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In this file photo, head coach Pete Carroll of the Seattle Seahawks (L) looks on as running back Jeremy Lane #20 holds the Lombardi Trophy during ceremonies following the Super Bowl XLVIII Victory Parade at CenturyLink Field on February 5, 2014 in Seattle, Washington.
Super Bowl-winning coach Pete Carroll returned to USC on Wednesday night — not to the football field, but to the Marshall School of Business.
When Carroll, who won two championships at USC before becoming head coach of the Seattle Seahawks in 2010, bounded onto stage, he got a rousing welcome — a standing ovation from the 1,000-person-plus crowd.
He spoke about his "Win Forever" philosophy, and how it applies not just to football, but also to the world of business. Carroll was joined on stage at various times by current USC head football coach Steve Sarkisian, actor and USC alum Will Ferrell, and the USC Marching band.
He visits USC's Lloyd Greif Center for Entrepreneurial Studies every year.
“He’s like a USC legend," said Trevor Williams, a Junior Business Major who came to see Carroll speak. "I love his coaching philosophy and I know he’s done great things for the university."
But Carroll is not loved by everyone at USC. Right after he moved to Seattle, the NCAA hit the university with sanctions centering around star running back Reggie Bush receiving improper gifts.
"It wasn't carried out right, because [the NCAA] didn't have the kind of backing and support in their evidence, and some day that will come out," Carroll told KPCC in an interview Wednesday night. "I never would have been able to leave had I known that this was all coming down."
Freshman Sam Greos, who came to see Carroll speak, says the coach shouldn't be let off the hook: "I may still be bitter from the Super Bowl — I'm from Denver. But in my non-biased opinion, he's kind of a traitor. I feel like he abandoned USC when we needed him most going into the sanctions."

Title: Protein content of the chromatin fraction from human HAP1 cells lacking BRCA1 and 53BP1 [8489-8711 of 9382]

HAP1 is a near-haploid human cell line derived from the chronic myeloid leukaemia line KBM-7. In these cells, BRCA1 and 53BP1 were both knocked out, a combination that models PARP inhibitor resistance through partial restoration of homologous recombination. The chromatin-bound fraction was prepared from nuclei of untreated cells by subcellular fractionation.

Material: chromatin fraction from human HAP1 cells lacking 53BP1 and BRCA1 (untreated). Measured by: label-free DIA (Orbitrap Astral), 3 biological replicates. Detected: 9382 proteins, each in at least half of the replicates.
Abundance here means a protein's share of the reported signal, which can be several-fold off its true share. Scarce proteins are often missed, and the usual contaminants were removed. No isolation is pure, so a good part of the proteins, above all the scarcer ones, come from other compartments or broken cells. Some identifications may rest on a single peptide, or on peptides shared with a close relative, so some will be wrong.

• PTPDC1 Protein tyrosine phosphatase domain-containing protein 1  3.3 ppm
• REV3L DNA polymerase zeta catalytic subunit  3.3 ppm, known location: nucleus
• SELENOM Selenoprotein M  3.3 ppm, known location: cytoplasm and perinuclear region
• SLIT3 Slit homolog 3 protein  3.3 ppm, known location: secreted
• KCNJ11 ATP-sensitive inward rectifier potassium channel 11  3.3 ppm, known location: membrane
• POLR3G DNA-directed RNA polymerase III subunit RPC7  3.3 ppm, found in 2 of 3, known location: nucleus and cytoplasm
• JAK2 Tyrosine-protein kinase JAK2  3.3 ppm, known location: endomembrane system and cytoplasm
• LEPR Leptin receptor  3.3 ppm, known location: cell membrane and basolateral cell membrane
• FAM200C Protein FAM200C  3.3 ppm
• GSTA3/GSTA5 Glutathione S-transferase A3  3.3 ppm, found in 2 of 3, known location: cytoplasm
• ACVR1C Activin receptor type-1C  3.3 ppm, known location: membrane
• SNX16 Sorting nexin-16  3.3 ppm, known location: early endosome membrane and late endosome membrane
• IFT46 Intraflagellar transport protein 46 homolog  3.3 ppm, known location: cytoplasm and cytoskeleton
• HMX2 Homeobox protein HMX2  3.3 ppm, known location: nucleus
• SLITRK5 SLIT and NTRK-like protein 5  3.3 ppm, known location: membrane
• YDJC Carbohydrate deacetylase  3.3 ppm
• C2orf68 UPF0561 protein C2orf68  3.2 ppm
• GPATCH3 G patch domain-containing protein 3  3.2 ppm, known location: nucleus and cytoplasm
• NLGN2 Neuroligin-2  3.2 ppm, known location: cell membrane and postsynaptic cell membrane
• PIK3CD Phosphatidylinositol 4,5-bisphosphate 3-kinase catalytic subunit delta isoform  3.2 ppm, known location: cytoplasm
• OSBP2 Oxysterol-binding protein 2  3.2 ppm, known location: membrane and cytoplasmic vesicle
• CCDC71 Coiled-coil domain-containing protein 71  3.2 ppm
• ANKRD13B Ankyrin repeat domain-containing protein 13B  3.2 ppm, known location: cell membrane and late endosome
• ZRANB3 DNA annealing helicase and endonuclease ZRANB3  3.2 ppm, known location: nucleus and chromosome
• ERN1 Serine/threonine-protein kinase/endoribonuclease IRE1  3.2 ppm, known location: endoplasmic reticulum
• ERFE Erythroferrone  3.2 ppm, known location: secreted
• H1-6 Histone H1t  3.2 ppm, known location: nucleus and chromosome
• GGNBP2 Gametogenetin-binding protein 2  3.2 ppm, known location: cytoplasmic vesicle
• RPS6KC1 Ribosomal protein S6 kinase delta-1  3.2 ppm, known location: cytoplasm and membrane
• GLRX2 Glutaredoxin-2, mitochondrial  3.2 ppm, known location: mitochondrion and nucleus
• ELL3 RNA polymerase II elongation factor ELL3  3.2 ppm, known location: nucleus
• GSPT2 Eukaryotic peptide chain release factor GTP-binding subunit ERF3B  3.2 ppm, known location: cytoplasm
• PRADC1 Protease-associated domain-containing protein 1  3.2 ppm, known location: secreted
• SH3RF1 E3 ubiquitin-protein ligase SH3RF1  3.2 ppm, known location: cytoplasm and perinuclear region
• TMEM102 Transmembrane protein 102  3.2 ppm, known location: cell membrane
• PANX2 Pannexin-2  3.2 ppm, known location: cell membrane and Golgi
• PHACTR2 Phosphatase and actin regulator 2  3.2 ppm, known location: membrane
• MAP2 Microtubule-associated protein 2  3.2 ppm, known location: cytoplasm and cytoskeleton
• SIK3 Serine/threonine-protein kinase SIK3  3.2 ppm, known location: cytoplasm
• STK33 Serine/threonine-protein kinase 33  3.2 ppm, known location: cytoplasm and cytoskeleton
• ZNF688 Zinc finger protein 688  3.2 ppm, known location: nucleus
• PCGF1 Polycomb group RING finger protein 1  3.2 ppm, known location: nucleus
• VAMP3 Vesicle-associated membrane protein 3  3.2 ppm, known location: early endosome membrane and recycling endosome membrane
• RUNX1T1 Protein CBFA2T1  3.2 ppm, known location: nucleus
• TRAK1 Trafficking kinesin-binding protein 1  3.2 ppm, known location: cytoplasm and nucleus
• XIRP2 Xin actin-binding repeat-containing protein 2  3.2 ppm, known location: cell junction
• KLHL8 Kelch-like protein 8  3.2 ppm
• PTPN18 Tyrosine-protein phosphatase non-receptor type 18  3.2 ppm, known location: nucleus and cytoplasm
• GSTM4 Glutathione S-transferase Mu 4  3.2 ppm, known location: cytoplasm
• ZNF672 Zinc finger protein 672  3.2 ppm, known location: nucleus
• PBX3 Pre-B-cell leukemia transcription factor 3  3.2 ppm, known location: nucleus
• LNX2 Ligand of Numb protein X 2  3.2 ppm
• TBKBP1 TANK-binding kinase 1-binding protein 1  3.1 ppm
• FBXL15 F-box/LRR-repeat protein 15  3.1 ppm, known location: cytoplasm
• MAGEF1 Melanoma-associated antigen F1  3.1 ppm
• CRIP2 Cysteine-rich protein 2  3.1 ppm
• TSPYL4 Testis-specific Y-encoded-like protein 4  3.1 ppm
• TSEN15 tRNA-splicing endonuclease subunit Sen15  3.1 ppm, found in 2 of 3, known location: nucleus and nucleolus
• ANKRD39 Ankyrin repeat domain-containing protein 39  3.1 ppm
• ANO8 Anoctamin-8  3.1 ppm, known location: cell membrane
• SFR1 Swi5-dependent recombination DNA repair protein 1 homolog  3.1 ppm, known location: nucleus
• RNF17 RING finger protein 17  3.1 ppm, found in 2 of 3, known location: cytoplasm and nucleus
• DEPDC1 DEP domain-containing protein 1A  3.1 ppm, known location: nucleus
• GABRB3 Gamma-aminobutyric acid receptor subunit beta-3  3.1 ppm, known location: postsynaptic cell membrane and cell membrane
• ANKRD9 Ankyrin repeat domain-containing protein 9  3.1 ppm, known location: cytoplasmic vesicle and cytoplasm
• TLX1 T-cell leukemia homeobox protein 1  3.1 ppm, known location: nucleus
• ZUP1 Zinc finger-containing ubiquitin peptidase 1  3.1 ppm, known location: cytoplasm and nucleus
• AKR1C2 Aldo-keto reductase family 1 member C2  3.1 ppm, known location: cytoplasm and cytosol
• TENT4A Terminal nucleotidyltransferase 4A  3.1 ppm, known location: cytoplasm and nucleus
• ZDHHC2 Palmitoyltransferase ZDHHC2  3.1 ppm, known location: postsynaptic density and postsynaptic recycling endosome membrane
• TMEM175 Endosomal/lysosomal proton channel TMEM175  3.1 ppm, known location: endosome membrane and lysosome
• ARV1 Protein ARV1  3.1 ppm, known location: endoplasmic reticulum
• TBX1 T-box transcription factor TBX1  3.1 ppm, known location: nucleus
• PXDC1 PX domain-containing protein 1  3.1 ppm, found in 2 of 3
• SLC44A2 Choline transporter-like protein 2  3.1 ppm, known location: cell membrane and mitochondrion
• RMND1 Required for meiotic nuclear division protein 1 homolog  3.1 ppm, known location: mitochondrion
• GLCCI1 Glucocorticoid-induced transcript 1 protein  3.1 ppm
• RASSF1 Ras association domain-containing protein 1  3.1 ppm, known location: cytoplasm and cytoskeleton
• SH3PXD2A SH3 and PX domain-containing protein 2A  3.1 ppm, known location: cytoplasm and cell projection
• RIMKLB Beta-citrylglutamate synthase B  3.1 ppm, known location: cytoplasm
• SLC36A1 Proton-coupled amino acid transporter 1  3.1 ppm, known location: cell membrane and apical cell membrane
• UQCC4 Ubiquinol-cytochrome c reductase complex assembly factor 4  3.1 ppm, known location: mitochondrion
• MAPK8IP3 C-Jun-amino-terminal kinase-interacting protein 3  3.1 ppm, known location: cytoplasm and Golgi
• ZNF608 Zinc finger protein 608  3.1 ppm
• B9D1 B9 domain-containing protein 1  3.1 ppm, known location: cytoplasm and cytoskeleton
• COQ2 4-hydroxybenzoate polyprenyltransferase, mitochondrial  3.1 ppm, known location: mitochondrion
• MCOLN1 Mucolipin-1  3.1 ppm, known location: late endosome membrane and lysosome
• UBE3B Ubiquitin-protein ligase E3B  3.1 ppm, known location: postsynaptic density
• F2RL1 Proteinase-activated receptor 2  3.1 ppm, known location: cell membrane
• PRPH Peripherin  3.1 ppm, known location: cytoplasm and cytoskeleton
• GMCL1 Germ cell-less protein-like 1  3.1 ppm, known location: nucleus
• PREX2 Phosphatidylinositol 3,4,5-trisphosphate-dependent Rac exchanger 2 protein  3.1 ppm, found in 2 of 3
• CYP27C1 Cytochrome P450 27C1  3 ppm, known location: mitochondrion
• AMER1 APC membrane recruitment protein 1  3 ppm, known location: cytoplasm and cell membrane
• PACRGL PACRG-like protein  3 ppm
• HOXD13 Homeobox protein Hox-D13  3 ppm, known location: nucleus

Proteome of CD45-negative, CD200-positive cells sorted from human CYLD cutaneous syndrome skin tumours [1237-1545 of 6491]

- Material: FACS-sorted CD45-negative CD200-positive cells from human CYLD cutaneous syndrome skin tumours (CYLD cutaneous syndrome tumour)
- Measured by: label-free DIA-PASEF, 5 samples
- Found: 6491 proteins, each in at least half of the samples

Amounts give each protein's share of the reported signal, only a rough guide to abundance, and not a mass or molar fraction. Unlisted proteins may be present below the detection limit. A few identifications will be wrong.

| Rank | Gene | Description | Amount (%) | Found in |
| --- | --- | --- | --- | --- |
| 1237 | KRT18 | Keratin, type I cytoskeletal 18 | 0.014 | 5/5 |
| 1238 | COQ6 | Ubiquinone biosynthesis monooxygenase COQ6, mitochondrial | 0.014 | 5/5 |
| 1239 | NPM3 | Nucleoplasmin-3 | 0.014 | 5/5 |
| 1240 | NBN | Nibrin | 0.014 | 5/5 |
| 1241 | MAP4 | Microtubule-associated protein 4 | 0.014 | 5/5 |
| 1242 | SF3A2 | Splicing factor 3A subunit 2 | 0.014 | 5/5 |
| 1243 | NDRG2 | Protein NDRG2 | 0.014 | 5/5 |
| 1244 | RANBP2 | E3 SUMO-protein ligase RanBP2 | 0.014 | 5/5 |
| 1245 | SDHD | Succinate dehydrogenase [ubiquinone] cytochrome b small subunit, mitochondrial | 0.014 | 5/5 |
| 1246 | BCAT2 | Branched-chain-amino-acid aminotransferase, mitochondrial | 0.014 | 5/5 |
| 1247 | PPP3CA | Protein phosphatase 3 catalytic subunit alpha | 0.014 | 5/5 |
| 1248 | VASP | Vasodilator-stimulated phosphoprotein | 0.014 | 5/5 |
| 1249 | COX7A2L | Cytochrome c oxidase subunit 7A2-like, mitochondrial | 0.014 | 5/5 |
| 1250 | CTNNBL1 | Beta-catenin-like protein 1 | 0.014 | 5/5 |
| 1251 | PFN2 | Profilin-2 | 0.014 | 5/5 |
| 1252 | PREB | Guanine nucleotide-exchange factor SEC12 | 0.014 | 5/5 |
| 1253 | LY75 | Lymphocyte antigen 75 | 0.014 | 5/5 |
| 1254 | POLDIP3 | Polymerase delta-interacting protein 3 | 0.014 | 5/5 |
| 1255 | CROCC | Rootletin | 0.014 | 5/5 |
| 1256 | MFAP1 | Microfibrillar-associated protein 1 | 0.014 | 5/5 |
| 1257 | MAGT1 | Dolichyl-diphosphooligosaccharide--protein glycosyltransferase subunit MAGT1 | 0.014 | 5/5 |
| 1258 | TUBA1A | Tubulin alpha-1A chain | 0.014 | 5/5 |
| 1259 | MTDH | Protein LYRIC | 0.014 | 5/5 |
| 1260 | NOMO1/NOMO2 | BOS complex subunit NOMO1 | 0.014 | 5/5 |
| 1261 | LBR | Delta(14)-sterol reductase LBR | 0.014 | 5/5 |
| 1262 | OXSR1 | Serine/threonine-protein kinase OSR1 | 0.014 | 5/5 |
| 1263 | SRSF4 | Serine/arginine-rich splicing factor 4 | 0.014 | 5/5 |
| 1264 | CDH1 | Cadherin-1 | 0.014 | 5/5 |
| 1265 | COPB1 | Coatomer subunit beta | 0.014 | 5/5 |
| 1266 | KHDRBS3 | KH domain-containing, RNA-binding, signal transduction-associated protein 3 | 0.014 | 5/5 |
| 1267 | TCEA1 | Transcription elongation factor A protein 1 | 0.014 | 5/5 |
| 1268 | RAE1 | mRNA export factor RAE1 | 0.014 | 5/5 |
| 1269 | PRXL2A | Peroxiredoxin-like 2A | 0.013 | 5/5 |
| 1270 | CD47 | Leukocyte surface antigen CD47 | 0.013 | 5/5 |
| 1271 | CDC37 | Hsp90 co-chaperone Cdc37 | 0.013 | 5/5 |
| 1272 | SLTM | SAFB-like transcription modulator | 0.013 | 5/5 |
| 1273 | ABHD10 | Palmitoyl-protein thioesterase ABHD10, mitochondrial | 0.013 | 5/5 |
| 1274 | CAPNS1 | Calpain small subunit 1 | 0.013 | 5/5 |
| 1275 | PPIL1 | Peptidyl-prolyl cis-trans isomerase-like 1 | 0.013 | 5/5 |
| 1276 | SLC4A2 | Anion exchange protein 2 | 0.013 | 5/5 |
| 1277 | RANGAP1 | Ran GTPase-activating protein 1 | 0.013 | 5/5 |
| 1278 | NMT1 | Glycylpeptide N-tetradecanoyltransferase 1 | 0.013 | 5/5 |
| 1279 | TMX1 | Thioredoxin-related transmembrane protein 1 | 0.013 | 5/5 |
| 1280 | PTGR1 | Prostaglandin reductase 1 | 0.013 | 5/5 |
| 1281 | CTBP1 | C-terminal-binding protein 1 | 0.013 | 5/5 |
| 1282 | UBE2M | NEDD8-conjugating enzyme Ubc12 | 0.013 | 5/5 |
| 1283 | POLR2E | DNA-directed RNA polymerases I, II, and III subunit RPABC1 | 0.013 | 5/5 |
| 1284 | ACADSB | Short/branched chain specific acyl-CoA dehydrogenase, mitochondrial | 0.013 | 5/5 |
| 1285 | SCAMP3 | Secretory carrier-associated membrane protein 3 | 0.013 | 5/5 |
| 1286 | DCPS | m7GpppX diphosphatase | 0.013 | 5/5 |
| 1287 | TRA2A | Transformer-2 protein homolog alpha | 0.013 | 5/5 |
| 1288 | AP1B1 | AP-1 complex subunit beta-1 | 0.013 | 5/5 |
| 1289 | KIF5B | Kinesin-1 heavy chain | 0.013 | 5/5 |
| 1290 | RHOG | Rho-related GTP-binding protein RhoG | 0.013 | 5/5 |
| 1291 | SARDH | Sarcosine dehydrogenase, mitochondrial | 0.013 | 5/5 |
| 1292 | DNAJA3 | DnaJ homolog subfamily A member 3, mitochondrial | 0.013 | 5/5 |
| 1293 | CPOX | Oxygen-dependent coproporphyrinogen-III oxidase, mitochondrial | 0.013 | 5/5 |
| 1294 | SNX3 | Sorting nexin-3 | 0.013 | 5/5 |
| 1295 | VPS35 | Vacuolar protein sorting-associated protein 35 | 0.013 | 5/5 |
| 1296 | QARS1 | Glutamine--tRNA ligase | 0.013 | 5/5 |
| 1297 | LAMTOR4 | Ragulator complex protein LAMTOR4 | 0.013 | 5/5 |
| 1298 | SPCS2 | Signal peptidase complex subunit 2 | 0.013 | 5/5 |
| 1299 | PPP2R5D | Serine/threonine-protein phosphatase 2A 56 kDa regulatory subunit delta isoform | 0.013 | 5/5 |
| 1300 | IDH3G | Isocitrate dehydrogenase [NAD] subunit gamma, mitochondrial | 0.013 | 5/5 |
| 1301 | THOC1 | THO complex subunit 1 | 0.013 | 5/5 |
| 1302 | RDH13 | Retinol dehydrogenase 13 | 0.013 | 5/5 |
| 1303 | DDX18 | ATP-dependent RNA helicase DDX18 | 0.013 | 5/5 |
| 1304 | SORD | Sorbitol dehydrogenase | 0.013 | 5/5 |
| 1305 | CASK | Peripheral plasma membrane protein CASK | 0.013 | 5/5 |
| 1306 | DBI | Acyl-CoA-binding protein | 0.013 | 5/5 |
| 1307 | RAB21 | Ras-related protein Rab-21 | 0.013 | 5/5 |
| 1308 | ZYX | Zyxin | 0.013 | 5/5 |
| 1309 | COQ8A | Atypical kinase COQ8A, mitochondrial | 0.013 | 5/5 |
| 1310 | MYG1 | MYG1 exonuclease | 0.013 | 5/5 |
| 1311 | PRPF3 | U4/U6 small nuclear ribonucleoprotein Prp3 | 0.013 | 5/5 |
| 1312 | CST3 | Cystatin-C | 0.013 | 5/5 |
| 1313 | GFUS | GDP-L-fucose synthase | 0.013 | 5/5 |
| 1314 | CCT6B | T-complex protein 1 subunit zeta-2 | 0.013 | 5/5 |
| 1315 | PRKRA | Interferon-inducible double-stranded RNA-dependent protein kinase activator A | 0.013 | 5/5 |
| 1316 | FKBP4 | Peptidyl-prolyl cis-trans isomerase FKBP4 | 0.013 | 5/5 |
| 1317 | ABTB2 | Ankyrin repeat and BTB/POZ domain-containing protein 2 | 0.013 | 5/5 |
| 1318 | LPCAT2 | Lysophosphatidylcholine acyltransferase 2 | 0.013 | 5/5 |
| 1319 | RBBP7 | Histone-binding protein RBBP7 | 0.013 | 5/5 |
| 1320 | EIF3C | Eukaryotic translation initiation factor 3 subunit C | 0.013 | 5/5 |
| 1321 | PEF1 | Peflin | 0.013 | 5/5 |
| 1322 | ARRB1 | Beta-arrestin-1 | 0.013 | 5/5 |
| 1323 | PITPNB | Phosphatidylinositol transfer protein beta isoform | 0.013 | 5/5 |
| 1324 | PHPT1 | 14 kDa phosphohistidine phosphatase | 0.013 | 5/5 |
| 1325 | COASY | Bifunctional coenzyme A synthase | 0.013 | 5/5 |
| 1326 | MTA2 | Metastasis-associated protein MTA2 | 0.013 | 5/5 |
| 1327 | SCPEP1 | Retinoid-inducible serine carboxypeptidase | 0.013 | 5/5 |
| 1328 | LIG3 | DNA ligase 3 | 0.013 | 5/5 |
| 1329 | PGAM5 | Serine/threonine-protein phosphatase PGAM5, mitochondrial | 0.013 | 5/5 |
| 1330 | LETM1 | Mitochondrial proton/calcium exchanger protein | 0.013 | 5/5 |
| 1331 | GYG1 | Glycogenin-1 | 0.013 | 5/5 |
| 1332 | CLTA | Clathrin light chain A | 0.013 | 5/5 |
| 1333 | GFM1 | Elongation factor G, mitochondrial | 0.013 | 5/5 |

Carroll spoke with KPCC about the sanctions and about his experience applying his winning strategy to the NFL. Highlights from the interview are below.
On the sanctions
We didn't know that the [NCAA] scrutiny was finally coming down about sanctions and all that. I left in probably January and that stuff kind of hit in April, so it does appear that I knew what was coming. I didn't know anything. And even if I had, what I thought was going to happen is that this wasn't going to happen. We were not guilty of the things that got those kinds of sanctions. It was a terrible miscarriage of justice on their part and they handled it poorly... It wasn't carried out right, because they didn't have the kind of backing and support in their evidence, and some day that will come out. I never would have been able to leave had I known that this was all coming down. I wouldn't have been able to leave... I know what the truth is.
On USC's new head coach, Steve Sarkisian
He's absolutely prepared and ready to do this. He understands all elements of this university and of the conference that they're in. He's very adept and at home here in Southern California, and he just has all of the ingredients to make this a great stop, and he's going to do a great job.
On which was better — winning the Super Bowl or two national championships
At the time they're as good as they can get. They're very similar, they feel very similar. I think that the impact that we had in the Northwest was maybe more wide sweeping, because it's not just the city of Seattle, it's all of the state of Washington and Oregon and all throughout Idaho and through all of the states out of the Northwest. We've given them a boost that I don't know that you can give other than by winning a world championship.
On applying his winning strategy to the NFL
What we were able to do is we were able to establish a way to run a club here at SC over the years that we were here, and we had the opportunity to take it to the NFL and do it in exactly the same fashion and with the same philosophy and the same approach. And that I find very rewarding — to do that and to do it successfully in a short amount of time is something I take great pride in... I think the game of football should be played, and we should have fun doing it. And it does come across, and it does challenge some people to understand how in the heck could they get it done in the way they do, because we're a little bit different.
This story has been updated.